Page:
Top 3 Signs of a Learning Mind

I had some time to think recently about what makes learning initiatives, specifically E-Learning, 544853_question_mark.jpgsuccessful.

Is it the content? Is it the presentation?  Is it the instructor?  Is it all the pretty pictures we throw in there?

I think that yes, it’s a bit of all of these things.

But, I propose that it is also something more.  

As I look back over my time in E-Learning and all of the different courses I have been a part of, one thing seems to jump out from the group time and time again.

1279618_people.jpgWhat you might ask?  The people.

I think that the ultimate key to success in E-Learning, or any kind of learning for that matter, is found in the people you are working with.  Specifically in whether or not they are open to learning what you put in front of them.

Having an open mind is key my friends.  And, even better if you can take things one step further and open your participants up to having a learning mind.

How can you do this?  I don’t have the magic formula.  But, I can tell you what to look for.  That is why today we are going to spend just a few minutes looking at the Top 3 Signs of a Learning Mind.

1). Flexibility

As an instructor, it is easy to see which participants are willing to change.  It’s obvious.  You know this.  I know this.  The participants?  They often think they can fool us.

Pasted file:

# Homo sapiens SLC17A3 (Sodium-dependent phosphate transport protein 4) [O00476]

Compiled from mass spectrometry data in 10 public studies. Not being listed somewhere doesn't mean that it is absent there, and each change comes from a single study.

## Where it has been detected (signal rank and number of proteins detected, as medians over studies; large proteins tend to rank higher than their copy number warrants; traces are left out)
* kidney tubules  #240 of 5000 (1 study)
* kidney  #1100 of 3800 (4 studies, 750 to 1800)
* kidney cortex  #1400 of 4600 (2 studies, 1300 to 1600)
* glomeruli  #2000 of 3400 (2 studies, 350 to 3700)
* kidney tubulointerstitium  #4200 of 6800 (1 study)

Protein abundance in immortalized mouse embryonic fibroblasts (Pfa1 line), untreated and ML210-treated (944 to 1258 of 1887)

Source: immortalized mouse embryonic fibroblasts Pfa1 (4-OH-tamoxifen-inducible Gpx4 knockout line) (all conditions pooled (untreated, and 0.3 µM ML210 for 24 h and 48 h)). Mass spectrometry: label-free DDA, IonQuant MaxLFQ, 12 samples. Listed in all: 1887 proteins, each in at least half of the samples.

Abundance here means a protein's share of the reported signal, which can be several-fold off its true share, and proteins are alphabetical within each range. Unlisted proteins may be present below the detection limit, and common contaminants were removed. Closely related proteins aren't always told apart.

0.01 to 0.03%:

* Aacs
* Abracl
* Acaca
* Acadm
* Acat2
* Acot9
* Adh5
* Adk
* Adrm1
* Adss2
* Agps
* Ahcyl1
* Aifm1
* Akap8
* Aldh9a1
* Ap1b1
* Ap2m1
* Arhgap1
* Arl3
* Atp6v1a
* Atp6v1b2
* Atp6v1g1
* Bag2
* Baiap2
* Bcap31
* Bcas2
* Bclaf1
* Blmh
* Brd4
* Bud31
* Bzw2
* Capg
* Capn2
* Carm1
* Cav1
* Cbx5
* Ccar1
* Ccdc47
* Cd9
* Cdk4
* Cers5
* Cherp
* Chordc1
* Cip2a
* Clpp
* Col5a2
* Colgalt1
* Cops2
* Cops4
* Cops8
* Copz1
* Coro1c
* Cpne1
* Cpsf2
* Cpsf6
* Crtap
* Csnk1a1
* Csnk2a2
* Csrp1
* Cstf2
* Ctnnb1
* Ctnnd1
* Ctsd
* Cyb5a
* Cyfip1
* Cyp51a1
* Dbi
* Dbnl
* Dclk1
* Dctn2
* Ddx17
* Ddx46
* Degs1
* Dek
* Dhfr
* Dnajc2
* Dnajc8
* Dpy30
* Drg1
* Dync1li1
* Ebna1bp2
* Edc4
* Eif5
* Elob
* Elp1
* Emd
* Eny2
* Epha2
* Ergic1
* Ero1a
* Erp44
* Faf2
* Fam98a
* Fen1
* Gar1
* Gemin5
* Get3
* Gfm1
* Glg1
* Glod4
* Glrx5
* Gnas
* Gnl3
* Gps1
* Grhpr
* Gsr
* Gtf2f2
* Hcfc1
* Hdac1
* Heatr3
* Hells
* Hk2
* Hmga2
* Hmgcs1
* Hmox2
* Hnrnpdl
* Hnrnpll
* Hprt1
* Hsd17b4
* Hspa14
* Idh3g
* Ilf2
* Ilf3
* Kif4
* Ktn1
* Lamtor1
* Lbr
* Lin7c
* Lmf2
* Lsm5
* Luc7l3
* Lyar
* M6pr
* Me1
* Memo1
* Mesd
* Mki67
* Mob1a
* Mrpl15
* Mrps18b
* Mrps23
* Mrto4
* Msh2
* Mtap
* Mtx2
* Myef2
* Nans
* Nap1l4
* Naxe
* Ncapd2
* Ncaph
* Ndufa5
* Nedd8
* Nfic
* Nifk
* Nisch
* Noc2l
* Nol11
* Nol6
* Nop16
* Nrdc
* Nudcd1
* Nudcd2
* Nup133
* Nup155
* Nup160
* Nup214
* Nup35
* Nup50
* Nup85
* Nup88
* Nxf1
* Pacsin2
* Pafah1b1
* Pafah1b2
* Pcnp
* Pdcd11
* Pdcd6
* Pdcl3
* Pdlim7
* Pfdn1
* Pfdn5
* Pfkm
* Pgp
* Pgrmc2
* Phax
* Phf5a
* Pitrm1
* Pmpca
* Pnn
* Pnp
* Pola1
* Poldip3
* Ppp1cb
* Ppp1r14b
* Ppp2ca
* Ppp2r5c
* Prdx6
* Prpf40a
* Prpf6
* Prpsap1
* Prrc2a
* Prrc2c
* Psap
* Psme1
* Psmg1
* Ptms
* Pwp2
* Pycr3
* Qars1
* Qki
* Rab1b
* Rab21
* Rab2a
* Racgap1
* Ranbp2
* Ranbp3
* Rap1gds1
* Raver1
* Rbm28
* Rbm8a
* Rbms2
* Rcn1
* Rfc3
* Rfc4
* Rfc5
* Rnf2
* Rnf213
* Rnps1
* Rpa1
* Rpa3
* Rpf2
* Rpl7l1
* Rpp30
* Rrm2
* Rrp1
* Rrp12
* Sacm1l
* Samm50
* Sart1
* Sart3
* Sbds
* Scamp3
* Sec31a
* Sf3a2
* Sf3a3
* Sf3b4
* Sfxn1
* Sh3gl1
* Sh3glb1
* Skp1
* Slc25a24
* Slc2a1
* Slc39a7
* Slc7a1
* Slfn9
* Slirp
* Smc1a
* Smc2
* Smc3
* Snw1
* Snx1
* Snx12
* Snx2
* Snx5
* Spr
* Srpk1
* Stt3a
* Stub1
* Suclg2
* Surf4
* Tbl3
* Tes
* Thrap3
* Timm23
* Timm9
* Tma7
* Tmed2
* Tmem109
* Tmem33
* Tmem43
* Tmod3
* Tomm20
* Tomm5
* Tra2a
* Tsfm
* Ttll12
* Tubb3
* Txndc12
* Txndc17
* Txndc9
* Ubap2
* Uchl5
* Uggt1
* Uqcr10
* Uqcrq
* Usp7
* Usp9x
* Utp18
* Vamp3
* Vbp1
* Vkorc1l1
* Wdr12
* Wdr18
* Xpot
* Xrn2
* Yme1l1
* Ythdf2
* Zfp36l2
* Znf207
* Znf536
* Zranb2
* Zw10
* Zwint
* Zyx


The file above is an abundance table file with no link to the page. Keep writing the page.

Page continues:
They are wrong.

If a person is not willing to change, change their behavior, change their mind set, change their reality, then there isn’t much we can do about it.

It’s sad to watch.  Hard to watch even.  Because when you are on the outside looking in you can often see how a small concession would make a huge difference in their professional life.  All I can say is don’t give up.  You never know what that magic button will be, but you might be the one person who ever finds it.

If a participant is willing to be flexible then it opens every door in the world.  These are the people you can help and these are the individuals where you can really make a difference.

2). Inquisitiveness

Isn’t it a wonderful thing when you run across those participants who are visibly excited and curious about the course at hand?  These are some of the best individuals to teach because not only are they open to learning, but they actually want to learn.   They are engaged in the lesson, asking questions and offering feedback all along the way.

And they are easy to spot.  Their natural inquisitiveness is a dead giveaway.

3). Corporate Culture

1371377_nemo_the_horse.jpgThis last point isn’t so much a trait of the individual, but rather a product of the corporate culture they are immersed in on a daily basis.

Is is a culture of sharing? One where people are open to the flow of ideas and where this is a positive and recognized behavior?  Or is it a culture of fear, where employees are forced to hold their cards close to their chest and keep their mouths shut?

If you can answer this question, any of these questions, then you are on your way to understanding what type of initiative will best suit your audience.   Not only that, but you will also have a good idea as to how receptive your audience will be to your efforts.

After all, you can lead a horse to water …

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